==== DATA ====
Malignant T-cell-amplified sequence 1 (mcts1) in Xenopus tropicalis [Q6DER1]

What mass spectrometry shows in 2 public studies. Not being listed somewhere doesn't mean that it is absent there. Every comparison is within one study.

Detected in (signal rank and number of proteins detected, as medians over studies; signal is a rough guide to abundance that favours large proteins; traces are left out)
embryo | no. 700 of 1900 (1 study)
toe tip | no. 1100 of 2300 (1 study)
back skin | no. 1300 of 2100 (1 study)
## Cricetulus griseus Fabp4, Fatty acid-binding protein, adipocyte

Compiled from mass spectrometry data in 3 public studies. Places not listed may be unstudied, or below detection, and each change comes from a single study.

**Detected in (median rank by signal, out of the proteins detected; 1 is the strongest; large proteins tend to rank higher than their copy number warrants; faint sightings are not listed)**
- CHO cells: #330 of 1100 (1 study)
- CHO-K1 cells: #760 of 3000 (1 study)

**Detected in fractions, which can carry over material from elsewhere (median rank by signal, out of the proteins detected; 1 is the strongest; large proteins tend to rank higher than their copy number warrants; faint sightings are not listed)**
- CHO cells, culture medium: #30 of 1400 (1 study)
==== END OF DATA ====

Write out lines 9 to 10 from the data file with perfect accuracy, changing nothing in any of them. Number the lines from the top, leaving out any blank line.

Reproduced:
**Detected in (median rank by signal, out of the proteins detected; 1 is the strongest; large proteins tend to rank higher than their copy number warrants; faint sightings are not listed)**
- CHO cells: #330 of 1100 (1 study)